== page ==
by Mike Masnick

Filed Under:
class action, nexus one

google, t-mobile

Google Sued For Nexus One Suckiness

from the people-sue-for-anything dept

Eric Goldman points us to the news that Google has been sued, in a class action lawsuit, over problems with the Nexus One, the Android phone (made by HTC) that Google released directly, in an attempt to get others to release better Android-powered phones. As with many new products, there were some bugs, and Google (and T-Mobile, on which the Nexus One worked) didn't quite know how to handle customer support for the device -- a pretty massive mistake. However, is it really against the law to sell a product with a few bugs and to to have really dismally crappy customer service? It seems like a stretch. You can make the argument that the product didn't do what was promised, but, like so many class action lawsuits, this one seems like a case of "gee, can we squeeze a bunch of money out of this company?"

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  1. identicon
    darryl, 14 Sep 2010 @ 2:16am

    "BUGS" = "engineering design failures" seeing them is not fixing them.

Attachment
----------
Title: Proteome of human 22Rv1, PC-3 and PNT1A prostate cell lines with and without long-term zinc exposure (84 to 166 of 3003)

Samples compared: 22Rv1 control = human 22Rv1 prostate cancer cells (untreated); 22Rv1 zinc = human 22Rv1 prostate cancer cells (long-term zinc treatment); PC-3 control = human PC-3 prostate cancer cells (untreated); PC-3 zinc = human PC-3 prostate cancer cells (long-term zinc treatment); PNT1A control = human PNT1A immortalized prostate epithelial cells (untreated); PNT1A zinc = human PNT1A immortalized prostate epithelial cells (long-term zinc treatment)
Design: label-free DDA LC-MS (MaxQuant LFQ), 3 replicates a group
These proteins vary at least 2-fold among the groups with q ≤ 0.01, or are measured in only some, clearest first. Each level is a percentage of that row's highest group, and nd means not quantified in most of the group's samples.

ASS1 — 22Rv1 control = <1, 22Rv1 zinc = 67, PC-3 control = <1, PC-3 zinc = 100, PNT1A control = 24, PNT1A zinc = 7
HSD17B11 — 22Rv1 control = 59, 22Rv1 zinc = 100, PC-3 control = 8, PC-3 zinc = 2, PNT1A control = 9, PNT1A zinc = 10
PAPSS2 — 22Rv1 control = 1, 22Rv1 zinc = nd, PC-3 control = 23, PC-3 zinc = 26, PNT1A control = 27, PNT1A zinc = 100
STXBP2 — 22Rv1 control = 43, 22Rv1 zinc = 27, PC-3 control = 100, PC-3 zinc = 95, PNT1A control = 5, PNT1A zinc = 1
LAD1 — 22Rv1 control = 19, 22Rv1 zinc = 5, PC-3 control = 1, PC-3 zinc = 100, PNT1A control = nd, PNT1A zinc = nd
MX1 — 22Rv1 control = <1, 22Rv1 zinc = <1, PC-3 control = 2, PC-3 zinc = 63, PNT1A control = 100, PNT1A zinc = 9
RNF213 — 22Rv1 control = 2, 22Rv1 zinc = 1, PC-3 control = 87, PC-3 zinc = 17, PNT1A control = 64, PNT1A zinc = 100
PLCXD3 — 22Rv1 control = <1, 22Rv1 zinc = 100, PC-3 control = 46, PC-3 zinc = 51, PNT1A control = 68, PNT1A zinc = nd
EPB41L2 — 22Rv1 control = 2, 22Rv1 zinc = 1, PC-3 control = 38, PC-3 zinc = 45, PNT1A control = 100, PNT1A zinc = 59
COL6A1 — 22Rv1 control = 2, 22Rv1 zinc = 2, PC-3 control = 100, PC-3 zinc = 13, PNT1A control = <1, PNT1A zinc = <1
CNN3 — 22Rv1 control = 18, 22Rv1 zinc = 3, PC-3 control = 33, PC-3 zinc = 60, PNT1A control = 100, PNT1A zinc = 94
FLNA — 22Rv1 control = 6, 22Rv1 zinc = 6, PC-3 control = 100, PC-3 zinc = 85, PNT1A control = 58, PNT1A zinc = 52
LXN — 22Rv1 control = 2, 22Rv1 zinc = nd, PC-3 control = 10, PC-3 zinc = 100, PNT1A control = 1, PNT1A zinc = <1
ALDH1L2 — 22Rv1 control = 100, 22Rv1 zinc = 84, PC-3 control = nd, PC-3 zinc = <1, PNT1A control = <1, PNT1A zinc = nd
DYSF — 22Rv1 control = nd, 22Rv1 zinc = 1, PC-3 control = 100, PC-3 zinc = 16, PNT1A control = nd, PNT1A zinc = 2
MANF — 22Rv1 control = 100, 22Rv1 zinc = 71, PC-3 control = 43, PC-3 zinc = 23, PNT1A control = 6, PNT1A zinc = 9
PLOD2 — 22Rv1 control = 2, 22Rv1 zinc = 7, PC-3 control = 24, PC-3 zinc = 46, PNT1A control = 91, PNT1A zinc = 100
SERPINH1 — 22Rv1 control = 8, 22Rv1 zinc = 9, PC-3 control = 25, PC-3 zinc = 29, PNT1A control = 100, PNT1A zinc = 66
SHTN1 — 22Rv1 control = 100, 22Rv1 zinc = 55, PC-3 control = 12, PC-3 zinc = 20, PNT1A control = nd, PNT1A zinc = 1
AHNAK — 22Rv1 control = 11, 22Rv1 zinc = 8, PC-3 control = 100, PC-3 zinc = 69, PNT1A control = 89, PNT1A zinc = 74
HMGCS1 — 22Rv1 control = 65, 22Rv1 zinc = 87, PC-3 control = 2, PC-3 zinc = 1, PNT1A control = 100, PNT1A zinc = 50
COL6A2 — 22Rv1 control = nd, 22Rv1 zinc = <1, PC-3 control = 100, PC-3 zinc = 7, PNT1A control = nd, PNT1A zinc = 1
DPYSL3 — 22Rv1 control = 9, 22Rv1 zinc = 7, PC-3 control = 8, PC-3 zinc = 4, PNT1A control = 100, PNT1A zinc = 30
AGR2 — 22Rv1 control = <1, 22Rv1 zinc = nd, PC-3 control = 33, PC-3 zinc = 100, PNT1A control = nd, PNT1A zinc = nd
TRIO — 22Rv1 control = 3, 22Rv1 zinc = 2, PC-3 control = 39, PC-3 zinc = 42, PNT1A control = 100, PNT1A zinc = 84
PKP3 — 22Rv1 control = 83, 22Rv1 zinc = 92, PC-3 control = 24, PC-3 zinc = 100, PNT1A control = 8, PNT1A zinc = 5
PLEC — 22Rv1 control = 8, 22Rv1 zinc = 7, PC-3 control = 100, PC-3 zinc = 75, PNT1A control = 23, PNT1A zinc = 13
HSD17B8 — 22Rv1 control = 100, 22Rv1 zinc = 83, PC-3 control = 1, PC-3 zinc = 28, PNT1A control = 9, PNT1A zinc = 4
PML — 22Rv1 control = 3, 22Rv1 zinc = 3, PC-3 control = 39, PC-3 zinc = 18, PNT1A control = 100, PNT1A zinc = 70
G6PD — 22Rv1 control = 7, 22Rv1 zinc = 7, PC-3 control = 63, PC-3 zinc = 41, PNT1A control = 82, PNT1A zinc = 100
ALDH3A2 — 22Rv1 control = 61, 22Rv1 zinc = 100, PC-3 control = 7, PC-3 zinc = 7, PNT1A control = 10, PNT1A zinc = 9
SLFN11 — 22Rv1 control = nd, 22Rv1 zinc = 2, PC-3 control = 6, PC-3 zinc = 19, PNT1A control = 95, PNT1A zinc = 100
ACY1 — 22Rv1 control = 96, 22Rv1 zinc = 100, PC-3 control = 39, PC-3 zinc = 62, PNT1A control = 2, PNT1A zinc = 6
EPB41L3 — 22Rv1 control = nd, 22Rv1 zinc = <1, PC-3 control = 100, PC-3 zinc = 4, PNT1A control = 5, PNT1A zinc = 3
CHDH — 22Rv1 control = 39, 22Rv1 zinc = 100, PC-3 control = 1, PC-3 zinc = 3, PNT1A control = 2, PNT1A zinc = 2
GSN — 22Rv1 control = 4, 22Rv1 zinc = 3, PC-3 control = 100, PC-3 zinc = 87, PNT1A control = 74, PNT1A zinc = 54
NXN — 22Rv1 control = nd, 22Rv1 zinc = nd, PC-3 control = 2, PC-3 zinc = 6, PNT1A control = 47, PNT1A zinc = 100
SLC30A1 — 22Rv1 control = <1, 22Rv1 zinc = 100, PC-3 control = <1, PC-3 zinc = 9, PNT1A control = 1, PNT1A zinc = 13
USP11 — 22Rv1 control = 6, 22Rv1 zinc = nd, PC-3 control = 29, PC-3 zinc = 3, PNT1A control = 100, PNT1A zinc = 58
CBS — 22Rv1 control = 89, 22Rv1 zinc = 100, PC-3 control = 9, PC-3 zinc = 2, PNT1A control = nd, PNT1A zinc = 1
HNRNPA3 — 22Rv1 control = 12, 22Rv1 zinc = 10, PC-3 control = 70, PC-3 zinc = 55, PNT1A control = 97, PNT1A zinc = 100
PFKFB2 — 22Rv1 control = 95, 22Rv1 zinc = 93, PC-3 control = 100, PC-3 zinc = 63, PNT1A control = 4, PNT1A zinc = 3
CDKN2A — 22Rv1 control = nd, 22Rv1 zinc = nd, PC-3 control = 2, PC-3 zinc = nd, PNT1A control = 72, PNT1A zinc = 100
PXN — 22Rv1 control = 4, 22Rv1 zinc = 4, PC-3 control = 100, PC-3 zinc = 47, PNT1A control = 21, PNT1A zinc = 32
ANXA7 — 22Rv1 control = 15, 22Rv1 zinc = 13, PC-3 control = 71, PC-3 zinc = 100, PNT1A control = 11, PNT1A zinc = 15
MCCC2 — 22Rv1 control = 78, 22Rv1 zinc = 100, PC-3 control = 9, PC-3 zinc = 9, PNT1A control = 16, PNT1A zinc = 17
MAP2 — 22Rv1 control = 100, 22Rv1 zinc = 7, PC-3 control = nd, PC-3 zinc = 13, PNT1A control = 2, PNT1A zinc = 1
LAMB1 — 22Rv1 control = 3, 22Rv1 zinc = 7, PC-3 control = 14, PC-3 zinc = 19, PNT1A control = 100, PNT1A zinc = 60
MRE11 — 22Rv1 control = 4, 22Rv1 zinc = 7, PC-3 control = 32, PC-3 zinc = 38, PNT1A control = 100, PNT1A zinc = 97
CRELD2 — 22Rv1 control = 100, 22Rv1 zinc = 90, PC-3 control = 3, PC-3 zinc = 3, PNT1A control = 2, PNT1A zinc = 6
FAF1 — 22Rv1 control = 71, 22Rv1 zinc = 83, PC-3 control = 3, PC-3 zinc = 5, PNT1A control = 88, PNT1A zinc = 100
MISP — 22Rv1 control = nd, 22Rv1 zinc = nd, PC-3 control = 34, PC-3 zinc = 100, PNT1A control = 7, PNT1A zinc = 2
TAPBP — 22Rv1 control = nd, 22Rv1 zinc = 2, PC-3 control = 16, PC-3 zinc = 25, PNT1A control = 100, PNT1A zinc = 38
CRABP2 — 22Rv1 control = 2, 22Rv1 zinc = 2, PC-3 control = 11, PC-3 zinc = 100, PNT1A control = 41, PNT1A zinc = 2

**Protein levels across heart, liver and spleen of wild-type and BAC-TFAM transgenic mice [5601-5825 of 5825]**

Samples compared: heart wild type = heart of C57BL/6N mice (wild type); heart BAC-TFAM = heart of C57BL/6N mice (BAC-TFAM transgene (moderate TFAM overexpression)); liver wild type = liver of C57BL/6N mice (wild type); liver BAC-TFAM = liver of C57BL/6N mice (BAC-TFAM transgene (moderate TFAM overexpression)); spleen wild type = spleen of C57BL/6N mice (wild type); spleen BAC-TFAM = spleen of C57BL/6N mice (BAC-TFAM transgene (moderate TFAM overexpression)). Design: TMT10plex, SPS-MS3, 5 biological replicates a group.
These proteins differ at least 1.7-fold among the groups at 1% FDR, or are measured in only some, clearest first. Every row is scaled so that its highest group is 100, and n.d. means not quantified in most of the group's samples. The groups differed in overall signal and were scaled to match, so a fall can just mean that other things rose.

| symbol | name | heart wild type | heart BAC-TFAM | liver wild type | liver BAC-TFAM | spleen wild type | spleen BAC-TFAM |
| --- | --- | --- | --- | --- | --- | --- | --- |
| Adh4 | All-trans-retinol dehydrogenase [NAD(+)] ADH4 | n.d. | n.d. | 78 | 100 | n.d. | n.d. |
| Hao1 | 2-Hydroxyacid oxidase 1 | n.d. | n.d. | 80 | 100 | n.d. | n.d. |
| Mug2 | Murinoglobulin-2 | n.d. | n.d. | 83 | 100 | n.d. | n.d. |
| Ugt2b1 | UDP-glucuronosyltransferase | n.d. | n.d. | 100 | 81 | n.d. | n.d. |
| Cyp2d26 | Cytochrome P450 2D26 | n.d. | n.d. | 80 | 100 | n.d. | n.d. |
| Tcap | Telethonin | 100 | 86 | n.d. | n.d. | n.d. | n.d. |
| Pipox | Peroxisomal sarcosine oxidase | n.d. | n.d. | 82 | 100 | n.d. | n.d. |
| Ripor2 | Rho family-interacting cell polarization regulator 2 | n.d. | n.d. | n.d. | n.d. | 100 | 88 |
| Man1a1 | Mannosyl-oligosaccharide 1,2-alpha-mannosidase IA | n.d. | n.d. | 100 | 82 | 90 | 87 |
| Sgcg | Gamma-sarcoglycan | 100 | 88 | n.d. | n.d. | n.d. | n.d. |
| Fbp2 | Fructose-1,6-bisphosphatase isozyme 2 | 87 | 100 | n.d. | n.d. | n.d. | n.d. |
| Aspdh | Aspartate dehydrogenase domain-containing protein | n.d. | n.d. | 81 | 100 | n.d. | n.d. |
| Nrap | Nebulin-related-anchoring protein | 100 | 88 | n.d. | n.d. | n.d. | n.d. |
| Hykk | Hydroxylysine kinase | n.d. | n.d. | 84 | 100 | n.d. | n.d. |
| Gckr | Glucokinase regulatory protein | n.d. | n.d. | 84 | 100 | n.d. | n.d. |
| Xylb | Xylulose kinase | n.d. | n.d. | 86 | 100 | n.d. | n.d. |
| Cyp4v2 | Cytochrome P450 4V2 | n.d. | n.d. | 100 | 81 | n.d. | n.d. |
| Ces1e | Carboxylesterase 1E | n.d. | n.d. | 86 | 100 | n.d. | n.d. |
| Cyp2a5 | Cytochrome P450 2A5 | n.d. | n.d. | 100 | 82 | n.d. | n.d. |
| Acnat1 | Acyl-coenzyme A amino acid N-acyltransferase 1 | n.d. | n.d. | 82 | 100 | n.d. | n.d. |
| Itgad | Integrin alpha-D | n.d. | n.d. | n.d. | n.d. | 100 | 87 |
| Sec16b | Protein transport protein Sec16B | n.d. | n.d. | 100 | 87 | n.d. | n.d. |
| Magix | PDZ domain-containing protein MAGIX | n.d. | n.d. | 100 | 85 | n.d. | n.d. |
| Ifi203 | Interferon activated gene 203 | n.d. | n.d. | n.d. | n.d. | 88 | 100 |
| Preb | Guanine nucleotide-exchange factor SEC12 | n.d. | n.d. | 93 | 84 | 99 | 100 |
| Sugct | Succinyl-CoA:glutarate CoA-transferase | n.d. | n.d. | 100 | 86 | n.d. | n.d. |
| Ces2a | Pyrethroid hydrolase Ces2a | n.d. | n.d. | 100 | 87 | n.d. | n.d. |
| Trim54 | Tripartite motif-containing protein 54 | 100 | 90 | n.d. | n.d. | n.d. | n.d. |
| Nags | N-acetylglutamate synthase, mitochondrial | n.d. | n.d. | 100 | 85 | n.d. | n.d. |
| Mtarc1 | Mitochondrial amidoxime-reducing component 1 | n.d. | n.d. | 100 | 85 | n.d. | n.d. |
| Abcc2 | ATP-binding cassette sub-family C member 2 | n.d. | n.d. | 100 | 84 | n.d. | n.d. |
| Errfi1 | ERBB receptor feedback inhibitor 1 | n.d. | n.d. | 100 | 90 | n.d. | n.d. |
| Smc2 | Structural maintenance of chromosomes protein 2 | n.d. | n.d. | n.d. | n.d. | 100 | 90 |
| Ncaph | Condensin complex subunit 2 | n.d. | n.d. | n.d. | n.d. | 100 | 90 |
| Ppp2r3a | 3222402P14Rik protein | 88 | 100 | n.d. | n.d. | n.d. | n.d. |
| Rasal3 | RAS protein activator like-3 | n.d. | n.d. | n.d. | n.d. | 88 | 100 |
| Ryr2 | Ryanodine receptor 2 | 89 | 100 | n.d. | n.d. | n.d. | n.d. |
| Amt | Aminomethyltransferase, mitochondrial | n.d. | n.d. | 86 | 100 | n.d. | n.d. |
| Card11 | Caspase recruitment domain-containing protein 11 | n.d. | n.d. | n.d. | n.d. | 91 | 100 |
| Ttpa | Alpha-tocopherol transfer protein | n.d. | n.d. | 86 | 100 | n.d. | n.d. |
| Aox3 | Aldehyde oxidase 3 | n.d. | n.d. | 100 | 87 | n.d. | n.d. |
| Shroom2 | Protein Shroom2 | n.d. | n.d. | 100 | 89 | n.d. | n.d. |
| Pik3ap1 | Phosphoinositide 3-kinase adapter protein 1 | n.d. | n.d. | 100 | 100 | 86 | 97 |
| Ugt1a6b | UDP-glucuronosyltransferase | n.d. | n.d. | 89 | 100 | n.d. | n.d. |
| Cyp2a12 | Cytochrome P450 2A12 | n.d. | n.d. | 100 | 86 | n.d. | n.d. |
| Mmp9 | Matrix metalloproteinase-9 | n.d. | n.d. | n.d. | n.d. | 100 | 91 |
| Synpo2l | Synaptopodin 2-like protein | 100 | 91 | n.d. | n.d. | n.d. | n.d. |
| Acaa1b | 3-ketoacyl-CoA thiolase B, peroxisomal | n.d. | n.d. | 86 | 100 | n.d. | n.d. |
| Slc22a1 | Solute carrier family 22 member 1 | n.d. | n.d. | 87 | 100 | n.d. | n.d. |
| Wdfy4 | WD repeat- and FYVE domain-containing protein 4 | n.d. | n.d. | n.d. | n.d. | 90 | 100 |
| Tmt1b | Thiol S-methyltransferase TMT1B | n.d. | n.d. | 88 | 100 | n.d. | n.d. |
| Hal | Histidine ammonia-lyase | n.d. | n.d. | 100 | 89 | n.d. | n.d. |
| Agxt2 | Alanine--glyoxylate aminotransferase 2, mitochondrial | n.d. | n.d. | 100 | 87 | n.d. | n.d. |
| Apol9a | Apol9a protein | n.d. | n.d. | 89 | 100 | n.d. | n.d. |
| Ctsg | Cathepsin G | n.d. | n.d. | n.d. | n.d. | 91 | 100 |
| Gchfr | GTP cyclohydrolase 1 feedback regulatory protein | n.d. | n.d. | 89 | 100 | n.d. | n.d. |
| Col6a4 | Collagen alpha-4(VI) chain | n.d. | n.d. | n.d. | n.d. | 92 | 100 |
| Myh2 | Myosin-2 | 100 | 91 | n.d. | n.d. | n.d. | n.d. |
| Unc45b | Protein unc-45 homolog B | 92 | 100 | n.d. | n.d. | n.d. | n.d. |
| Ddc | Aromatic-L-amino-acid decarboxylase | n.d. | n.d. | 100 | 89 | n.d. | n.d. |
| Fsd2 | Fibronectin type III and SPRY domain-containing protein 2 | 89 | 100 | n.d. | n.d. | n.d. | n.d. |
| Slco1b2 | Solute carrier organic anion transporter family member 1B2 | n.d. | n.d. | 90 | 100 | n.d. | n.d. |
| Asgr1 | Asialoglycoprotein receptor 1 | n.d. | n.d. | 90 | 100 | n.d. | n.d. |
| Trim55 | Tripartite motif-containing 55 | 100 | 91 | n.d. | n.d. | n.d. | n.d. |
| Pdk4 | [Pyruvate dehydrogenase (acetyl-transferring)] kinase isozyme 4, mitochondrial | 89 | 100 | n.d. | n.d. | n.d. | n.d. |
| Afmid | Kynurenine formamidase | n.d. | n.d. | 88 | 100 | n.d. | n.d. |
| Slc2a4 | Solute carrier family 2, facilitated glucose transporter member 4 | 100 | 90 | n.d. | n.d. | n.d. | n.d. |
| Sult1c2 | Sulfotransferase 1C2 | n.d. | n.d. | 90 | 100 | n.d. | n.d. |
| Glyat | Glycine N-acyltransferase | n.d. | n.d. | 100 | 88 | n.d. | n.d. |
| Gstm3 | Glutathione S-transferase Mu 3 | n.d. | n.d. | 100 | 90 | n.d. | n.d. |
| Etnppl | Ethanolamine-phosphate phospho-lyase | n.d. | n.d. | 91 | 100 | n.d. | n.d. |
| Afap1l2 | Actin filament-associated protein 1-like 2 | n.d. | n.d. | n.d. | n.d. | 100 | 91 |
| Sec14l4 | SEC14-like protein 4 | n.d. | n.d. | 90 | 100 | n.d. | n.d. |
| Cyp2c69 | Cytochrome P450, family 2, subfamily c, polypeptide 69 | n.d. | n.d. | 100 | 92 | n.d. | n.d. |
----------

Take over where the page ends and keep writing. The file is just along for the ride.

There is just one problem, Android is open source all the bugs are open to anyone to look at.

    Maybe you are talking about the hardware.

    That is true, that is possible, but that is not really happening, and sure there are specific reason why you cannot 100% test code, but that is NO EXCUSE for not fixing bugs once you have found them.

    Yes, many eyes can find bugs, but if those bugs are not fixed, and systems put in place to stop those ERRORS from being released than Open Source will continue to struggle.

    Many eyes have found many bugs, but look at what happens then ! usually NOTHING, that is the problem apart from the vast number of UNKNOWN and undiscovered bugs (Design ERRORS). There is a huge pool of bugs that are known but never fixed. Check out the 60,000+ faults, errors, screwups in Ubuntu, that is only the KNOWN ones, so what does the many eyes do.. Diddly Squat...

    However, is it really against the law to sell a product with a few bugs and to to have really dismally crappy customer service?

    It most certainly **IS** against the law, several laws, and statutes infact.
    Quite simple, its fraudulent, and possibly criminal, for example check out the case of the paraolympic games, an engineering company designed and built a "walking bridge" for the athlets, well they created the bride, (with just a few bugs), and the bridge collapsed, and many people DIED, the engineer who allowed "a few bugs" through is still in prison.

    If you say a product is capable of performing specific functions, and it does not, its not 'fit for use' and that is illegal.

    so fix the screwups in the design, and accept that just because its "open source" or "software" it has the right to not perform as advertised.

    Mike, if this has of been against Microsoft, Im sure the direction of this article would have been completely different.

    After all, its Google who pays you right !!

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